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Aid and debt justice

In recent years, UK aid has increasingly been used to privatise public services, fund fossil fuel projects and boost the UK’s economic power overseas in the name of the so-called “national interest”. More money is going to unaccountable private sector contractors and funds, and less is going to the marginalised communities that need it most.

Our research has uncovered a wide range of dubious aid-funded projects including unaffordable private hospitals, colonial palm oil plantations and poor quality for-profit schools. At the same time, governments have repeatedly tried to reduce public and parliamentary scrutiny of UK aid.

This is what we call the “corporate hijack of aid” – the use of the publicly-funded aid budget to boost private sector profits. Instead, we believe aid should prioritise people and planet by helping to tackle climate change, close global inequalities, and support democratic accountability.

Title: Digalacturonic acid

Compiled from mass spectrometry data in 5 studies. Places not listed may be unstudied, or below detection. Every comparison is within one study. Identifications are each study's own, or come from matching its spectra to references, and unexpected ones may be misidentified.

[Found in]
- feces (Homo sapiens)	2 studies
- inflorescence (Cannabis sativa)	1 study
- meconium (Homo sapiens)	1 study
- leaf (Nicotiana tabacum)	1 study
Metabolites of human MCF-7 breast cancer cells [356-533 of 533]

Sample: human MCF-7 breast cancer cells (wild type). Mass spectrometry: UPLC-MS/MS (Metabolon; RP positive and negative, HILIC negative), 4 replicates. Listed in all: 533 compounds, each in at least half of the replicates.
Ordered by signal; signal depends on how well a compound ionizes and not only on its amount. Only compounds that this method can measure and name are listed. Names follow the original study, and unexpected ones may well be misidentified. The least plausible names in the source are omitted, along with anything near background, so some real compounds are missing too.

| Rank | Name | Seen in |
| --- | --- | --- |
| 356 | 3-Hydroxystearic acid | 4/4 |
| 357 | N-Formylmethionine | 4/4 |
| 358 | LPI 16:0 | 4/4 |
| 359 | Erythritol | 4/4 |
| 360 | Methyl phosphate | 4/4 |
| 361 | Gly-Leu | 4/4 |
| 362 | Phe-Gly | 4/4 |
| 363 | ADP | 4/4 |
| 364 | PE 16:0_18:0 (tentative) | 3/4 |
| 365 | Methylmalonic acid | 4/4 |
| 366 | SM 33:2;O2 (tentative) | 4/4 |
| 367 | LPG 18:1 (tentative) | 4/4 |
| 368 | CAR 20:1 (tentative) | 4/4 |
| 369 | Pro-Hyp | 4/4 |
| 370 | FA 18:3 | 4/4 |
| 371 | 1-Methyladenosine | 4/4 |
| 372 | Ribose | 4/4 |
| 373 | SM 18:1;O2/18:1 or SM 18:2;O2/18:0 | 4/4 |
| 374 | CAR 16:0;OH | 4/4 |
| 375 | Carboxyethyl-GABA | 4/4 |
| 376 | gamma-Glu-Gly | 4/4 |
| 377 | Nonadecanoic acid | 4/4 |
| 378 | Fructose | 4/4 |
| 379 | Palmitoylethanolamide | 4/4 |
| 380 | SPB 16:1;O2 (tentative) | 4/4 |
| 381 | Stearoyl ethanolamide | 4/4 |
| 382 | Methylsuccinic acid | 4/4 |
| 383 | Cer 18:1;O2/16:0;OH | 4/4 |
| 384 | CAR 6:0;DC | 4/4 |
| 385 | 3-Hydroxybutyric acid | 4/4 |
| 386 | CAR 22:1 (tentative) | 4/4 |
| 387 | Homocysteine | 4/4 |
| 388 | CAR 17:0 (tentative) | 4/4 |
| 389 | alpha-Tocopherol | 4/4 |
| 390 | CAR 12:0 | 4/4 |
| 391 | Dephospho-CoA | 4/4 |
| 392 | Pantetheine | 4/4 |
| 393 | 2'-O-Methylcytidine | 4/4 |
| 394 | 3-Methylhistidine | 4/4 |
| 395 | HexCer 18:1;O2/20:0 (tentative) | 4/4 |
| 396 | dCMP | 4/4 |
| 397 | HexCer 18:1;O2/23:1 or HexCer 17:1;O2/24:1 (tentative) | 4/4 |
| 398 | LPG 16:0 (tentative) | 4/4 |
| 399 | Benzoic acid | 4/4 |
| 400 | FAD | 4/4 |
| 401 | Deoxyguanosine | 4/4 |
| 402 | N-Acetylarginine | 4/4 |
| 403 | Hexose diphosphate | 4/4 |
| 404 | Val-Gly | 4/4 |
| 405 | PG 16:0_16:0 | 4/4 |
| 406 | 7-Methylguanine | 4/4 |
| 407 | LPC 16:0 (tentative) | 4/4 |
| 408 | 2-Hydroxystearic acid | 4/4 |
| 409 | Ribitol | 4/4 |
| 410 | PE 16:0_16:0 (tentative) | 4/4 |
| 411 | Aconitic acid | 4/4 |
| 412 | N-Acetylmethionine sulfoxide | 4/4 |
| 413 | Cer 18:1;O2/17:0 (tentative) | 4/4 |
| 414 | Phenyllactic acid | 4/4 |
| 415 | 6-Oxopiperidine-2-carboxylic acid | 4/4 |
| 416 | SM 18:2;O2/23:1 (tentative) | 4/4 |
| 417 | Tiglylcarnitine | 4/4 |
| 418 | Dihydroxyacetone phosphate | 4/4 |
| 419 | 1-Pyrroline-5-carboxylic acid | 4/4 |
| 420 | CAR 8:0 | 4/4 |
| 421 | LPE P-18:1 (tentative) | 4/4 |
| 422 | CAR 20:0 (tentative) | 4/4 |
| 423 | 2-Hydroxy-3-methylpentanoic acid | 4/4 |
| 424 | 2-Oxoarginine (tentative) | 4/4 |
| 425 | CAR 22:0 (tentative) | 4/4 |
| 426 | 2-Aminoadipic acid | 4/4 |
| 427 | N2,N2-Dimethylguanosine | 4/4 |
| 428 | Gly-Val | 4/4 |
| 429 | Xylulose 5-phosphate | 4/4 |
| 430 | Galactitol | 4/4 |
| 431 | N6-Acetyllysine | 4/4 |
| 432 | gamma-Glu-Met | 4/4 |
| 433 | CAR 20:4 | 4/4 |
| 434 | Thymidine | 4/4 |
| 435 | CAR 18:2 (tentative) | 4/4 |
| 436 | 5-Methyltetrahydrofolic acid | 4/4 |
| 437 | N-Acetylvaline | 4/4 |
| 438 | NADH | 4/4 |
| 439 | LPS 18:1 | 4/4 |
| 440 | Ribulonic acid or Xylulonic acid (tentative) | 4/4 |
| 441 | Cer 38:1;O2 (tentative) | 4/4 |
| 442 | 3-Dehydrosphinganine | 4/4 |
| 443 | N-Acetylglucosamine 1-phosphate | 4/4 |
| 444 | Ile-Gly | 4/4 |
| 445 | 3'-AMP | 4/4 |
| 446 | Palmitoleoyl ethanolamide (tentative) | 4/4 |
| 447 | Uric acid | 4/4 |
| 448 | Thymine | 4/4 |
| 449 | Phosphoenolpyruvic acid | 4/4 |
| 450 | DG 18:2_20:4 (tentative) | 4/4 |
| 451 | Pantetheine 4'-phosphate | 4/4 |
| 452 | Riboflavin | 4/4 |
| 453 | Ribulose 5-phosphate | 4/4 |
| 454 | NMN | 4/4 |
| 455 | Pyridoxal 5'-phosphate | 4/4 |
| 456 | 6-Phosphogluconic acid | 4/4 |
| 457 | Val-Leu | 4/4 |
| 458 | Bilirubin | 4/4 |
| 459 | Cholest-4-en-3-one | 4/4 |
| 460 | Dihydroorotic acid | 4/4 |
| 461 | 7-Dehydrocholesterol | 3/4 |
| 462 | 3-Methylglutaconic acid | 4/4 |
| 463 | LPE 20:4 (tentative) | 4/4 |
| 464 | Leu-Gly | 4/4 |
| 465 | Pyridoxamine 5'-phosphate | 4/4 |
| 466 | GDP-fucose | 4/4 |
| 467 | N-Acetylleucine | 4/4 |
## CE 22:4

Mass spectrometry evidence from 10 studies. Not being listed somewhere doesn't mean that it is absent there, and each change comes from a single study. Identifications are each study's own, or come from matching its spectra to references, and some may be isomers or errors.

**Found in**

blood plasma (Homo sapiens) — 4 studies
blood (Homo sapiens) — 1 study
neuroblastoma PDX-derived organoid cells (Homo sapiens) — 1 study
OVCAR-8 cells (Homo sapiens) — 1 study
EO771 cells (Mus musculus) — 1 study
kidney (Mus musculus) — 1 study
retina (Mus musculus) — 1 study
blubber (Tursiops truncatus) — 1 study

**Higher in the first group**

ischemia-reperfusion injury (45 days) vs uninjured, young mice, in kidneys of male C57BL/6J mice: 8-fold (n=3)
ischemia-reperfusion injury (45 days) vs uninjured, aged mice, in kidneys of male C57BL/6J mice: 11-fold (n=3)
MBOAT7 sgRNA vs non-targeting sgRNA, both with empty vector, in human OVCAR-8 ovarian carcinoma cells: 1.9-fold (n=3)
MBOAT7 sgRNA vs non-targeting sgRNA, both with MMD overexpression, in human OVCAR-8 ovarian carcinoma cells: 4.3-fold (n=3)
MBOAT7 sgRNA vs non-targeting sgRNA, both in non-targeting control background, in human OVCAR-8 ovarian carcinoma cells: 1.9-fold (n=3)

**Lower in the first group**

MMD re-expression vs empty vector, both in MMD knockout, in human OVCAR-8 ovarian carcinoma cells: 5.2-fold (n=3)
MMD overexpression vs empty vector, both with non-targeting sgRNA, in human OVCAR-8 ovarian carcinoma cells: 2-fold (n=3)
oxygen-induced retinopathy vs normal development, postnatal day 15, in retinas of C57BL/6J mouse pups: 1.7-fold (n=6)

A new approach to international development

Aid thought of in a different way can contribute to important struggles for social justice and alleviate the burden of the poverty. Used properly, aid can act as a form of internationalist solidarity and global redistribution.

That is why we campaign for a new approach to aid and international development.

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Zambia is in debt crisis. This is what needs to happen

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